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Roundup Top Ten for May 8, 2020

Roundup




The Policy Mistakes from the 1990s that have Made Covid-19 Worse

by Heather Ann Thompson

Politicians should have learned that the walls they imagine separating those serving time from those outside are, in fact, completely porous.

 

Meatpacking Work has Become Less Safe. Now it Threatens Our Meat Supply

by Chris Deutsch

The modern food system rests on a thin reed of worker abuse and poor sanitation that covid-19 has finally broken.

 

 

Ida B. Wells Won the Pulitzer. Here’s Why that Matters.

by Sarah L. Silkey

President Trump continues the long history of trying to delegitimize black women journalists.

 

 

Ask Who Paid for America’s Universities

by Tristan Ahtone and Robert Lee

The Morrill Act created endowment funds from land that the U.S. Government took from Native Americans with little or no compensation. Addressing the problems of public universities must not exclude addressing the problems of Native communities.

 

 

COVID-19 and the Color Line

by Colin Gordon, Walter Johnson, Jason Q. Purnell, and Jamala Rogers

The disproportionate toll COVID-19 has taken on black Americans is a product of conscious choices by actors at every level of government and private industries like banking, insurance and real estate. 

 

 

Female Husbands

by Jen Manion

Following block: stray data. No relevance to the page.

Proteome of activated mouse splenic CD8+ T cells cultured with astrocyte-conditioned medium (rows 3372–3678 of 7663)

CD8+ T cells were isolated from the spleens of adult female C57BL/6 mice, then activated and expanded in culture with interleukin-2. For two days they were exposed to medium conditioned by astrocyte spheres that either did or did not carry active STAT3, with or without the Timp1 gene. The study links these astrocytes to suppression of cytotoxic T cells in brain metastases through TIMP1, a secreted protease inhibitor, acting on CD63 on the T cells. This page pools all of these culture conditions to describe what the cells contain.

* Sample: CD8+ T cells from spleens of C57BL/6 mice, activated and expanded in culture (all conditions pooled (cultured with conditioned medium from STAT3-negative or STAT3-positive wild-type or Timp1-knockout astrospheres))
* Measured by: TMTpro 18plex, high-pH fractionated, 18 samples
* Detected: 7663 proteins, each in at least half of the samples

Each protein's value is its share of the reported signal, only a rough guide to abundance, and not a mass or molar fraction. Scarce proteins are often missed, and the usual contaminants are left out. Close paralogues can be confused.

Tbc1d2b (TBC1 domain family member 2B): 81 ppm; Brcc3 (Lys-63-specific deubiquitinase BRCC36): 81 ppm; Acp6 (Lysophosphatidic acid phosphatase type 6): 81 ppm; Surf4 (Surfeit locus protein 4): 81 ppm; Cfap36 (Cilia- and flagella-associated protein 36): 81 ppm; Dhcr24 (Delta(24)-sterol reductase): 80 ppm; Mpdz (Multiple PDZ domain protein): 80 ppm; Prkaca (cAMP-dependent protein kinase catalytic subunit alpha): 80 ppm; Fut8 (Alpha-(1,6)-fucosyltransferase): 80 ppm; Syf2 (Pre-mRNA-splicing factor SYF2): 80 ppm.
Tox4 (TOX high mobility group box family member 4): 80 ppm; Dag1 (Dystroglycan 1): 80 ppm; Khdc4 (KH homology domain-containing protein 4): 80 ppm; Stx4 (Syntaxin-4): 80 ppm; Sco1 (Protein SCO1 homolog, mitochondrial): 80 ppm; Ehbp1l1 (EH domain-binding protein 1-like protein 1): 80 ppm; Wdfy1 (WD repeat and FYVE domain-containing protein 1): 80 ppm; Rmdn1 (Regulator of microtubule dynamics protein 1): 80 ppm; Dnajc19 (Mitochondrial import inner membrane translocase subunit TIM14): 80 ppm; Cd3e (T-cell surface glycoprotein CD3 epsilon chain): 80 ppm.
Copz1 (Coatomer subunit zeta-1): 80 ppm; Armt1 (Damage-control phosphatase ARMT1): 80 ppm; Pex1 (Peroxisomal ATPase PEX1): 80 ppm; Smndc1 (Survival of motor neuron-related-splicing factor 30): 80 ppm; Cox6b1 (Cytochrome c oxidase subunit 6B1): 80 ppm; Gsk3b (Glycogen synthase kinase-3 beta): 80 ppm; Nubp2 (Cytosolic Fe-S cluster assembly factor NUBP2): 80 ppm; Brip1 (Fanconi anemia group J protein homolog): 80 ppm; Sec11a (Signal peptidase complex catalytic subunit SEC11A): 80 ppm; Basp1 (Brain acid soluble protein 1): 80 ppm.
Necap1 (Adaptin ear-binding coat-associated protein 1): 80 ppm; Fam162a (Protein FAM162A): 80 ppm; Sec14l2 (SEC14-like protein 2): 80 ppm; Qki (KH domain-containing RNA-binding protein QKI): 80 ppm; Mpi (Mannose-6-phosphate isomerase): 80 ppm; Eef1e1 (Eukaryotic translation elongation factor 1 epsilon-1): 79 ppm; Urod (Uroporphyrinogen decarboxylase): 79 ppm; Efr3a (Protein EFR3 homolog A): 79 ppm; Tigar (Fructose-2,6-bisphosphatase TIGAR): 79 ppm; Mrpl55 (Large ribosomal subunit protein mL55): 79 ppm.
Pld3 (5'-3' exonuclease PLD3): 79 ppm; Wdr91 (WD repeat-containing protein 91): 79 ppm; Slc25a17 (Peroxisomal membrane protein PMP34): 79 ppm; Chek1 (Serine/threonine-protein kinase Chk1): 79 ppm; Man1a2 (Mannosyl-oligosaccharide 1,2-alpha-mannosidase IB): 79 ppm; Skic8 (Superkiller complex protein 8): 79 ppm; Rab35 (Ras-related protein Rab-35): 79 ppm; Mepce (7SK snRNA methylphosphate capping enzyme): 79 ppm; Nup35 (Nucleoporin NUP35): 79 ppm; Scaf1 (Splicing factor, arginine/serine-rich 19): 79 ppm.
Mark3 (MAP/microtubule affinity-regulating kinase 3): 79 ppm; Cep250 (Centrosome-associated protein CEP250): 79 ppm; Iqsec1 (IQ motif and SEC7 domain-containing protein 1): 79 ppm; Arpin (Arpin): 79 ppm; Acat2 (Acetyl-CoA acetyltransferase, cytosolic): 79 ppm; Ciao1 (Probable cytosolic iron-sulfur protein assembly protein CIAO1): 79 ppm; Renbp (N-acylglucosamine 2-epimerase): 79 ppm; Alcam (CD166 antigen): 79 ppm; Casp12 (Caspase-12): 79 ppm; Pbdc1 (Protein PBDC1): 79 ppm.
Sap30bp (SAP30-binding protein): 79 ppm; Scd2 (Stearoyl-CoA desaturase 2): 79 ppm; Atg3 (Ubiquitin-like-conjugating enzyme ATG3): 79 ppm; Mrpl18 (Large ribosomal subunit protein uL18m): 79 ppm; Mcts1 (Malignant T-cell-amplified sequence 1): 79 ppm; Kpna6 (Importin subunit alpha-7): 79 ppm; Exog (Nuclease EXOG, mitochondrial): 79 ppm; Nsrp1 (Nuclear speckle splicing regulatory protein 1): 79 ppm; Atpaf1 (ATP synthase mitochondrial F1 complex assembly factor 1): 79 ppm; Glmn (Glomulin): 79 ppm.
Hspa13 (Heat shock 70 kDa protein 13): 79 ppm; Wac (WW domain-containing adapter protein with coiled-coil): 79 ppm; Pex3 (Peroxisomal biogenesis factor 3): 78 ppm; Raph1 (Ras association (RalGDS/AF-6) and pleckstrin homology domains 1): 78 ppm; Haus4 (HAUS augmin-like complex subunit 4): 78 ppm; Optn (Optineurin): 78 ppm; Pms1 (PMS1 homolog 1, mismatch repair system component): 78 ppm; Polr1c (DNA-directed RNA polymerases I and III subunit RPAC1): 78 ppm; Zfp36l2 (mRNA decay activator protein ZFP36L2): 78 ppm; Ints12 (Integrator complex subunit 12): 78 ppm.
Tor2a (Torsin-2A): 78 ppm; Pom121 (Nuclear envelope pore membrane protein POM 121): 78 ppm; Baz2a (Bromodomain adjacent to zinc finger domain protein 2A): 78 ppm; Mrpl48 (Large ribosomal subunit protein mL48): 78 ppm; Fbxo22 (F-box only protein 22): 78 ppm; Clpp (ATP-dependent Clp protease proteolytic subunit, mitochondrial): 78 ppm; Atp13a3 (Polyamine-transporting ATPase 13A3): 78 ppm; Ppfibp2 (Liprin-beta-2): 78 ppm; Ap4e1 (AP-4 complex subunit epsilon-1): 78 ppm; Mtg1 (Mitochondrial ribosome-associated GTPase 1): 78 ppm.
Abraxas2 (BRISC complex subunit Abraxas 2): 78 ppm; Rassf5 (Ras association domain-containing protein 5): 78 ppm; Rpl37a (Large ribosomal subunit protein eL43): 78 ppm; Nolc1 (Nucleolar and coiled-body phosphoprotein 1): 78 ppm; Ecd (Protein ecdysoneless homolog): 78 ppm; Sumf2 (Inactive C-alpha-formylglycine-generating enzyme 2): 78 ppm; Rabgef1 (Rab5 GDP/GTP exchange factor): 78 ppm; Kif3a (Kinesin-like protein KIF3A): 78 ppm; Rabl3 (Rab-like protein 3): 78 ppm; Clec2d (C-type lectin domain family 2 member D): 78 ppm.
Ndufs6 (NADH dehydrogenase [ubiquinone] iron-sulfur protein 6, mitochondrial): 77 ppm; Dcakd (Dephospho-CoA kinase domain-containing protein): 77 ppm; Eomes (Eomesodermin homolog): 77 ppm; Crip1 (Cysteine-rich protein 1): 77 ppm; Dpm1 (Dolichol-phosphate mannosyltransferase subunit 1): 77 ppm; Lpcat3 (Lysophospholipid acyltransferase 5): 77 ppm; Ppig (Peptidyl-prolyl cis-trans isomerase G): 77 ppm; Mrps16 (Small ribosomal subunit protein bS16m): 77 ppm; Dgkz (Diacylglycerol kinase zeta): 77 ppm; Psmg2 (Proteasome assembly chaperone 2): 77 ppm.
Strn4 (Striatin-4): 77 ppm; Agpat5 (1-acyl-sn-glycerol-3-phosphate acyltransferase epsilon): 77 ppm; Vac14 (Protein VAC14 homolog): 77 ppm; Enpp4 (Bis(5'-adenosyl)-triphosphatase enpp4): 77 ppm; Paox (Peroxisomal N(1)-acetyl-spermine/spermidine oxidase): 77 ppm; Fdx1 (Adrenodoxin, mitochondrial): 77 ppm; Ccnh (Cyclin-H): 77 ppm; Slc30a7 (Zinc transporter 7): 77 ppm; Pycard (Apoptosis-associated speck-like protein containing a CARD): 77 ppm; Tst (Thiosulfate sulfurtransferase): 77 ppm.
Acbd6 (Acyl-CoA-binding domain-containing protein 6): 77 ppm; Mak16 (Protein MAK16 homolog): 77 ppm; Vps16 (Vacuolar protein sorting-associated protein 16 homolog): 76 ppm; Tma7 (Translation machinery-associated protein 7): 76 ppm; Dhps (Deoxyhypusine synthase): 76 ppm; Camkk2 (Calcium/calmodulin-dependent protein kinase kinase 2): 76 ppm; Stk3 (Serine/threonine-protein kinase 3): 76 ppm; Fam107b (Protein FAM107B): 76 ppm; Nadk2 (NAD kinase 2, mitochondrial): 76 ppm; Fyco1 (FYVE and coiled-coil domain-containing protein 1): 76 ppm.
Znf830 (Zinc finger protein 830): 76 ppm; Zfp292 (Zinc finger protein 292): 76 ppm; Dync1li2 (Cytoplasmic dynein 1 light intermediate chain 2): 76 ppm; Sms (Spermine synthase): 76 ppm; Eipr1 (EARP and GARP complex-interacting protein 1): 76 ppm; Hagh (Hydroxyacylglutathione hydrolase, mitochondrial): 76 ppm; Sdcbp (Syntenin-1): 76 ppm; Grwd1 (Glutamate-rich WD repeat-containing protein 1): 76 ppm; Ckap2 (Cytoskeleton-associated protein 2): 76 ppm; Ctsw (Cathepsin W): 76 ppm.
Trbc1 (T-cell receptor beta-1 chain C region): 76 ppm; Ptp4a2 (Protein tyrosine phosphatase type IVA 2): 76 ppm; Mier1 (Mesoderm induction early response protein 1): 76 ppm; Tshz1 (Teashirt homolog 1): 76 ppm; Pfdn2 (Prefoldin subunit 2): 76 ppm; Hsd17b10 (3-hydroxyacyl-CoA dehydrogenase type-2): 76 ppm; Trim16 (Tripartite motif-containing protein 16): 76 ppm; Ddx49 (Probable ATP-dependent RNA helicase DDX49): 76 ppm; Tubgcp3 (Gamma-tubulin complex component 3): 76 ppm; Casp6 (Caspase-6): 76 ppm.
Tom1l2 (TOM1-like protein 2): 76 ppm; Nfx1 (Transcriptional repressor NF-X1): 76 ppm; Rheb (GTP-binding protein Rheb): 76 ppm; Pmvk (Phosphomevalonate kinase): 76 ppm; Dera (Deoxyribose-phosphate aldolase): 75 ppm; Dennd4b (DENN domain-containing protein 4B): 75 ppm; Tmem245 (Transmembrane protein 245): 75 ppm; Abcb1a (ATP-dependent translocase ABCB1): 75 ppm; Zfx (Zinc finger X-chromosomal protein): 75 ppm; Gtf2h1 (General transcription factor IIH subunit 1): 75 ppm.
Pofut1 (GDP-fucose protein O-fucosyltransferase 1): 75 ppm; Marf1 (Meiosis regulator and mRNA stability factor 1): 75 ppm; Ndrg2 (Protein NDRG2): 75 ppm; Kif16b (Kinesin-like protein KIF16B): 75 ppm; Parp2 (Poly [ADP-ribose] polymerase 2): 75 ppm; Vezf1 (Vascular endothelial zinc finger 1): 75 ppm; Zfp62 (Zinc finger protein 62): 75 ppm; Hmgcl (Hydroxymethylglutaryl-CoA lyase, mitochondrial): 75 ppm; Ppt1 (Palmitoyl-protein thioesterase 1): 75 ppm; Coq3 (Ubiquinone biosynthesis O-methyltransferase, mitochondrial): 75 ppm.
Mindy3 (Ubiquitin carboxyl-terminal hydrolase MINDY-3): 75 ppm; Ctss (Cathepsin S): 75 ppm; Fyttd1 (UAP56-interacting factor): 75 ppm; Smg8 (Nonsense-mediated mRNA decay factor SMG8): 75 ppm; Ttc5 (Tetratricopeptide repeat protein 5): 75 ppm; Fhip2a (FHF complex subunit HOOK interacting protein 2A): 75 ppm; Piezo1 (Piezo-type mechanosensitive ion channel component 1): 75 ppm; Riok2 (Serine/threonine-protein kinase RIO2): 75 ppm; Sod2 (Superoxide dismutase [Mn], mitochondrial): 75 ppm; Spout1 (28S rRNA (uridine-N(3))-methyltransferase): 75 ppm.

Far from being a recent or 21st-century phenomenon, people have chosen, courageously, to trans gender throughout history.

 

 

Cities and States Need Aid – But Also Oversight

by Daniel Wortel-London and Brent Cebul

The history of New Deal-era federal aid to local governments suggests that cities need both funds and strict oversight; programs that worked through local business elites often created unsupportable demands on local finances. 

 

 

Coronavirus Is Making The Case For Black Reparations Clearer Than Ever

by William A. Darity Jr. and A. Kirsten Mullen

America has failed to seize previous chances to eliminate racial inequality and grant black Americans access to the same opportunities as whites.

 

 

The Coronavirus Could Rewrite the Rules for Silicon Valley

by Margaret Pugh O'Mara

The blue-collar workers who power the digital economy — including fulfillment center workers and app-based couriers — are pushing for higher pay and better protection, just as Detroit autoworkers did 90 years ago.

 

 

Preserving Postal Service and Mail Voting is Essential

by Andrew W. Kahrl

If you are shocked that Republicans would use this crisis to end the postal service as we know it, then you haven’t been paying attention.

 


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